Few things are as cute as the sight of a kitten or even an adult cat hiding in a box peering out at the world with huge round eyes. But for all its universal and heart-melting cuteness, just why do cats like boxes? It doesn't matter what toys and treats are bought for the little feline, the thing a cat seems to like more than anything else is simply to get inside the cardboard box it came in. So just why do cats love to get into a cardboard box?
Perhaps not surprisingly, a box gives a cat a feeling of comfort and safety. Most of us do things habitually that make us feel secure, and that gives us comfort in some way, and of course, our feline friends aren't incredibly different in this basic need.
Importantly, a box encloses the cat so nothing can creep up from behind. Any animal looking to pick a fight must approach from the front thus placing itself directly in the cat's line of sight giving the cat it a distinct advantage.
Looking at the world from the vantage point of a cozy cardboard box also gives the cat the ability to quickly jump out and attack anything passing by that takes its fancy. While being in a box protects the cat from being crept up upon from behind, it allows the cat to do that very same thing to its prey. Of course, it will do the same for a windup mouse much to the amusement of many a cat owner.
If there's one thing cats are famous for besides being incredibly cute, it is their fondness for sleep. They are quite happy to sleep up to 20 hours a day. With such a schedule, it's important to have a safe and cozy place to do it in. The enclosed space of a box and the secure sensation they feel inside makes for the perfect place to snooze.
Cats would rather avoid conflict and stress than attract it still less actively seek it out. A box is a simple and straightforward remedy. In the sheltered environment of a box, big or small, a cat can feel shielded from any lurking threats. According to experts, since cats are solitary creatures, they aren't very gifted when it comes to resolving conflict and so would rather avoid it. The protective walls of a box are the ideal solution.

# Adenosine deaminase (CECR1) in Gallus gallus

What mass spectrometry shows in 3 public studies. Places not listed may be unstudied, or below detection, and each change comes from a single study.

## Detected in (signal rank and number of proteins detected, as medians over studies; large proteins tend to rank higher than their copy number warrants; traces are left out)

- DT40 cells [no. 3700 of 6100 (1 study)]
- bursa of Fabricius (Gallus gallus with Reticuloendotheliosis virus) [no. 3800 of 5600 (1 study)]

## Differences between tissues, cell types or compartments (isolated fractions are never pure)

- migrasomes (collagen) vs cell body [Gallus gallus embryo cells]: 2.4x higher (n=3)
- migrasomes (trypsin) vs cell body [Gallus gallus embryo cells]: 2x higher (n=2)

All this has a scientific basis as the journal Applied Animal Behaviour Science reported in an interesting case study. A group of cats who had been brought into a shelter were randomly selected and given their very own box while others weren't so lucky. The researchers discovered that the cats that had received a box coped a lot better adjusting to their new environment than their box deprived counterparts.
Another simple reason why cats can't get enough of boxes is simply a matter of temperature. Normally a cat's body temperature will fall between 100.5 to 102.5 degrees, higher than that of humans which means they are comfortable in a higher ambient temperature than their human friends.
Whereas people tend to keep their homes somewhere close to 72 degrees, cats prefer and ambient temperature somewhere between 86 and 97 degrees. A box provides the perfect insulation.
According to experts, the best place to position your cat's box is, so it's facing the wall a few feet away. Put a few treats inside for that added measure of security. If your cat doesn't cope too well with new situations or might feel saddened by your absence, leave an item of your clothing such as a t-shirt or something with your scent on to give a sense of familiarity and security to your feline friend.
Just as a cautionary note, make sure any box you donate to your cat is safe. That means checking for things like protruding staples and anything a cat might cut and injure itself on.
Additionally, make sure there's nothing in there it could choke on like packing foam or bits of string. Putting a towel down on the floor of the box will offer an extra feeling of security and comfort that your cat will love.
Some experts in all things feline have even suggested that getting into a cardboard box reminds the cat at some level of the security it experienced in the womb. Possibly such a small and enclosed space reminds them of the days when they would cozy up to mother and their fellow newborns. A box takes them back to their kitten days when they felt secure and safe in the world. We humans often do the same thing looking for ways to take us back to times when we felt most secure.
While cats undeniably love the security of a simple cardboard box, it still needs to feel in control and to be able to look out on the world from its cozy and secure position. So avoid closing the top of the box on top of your cat! While it might seem amusing to do so, feeling totally enclosed will increase stress and induce panic. Let your feline friend enjoy the pleasures of a simple cardboard box on its own terms.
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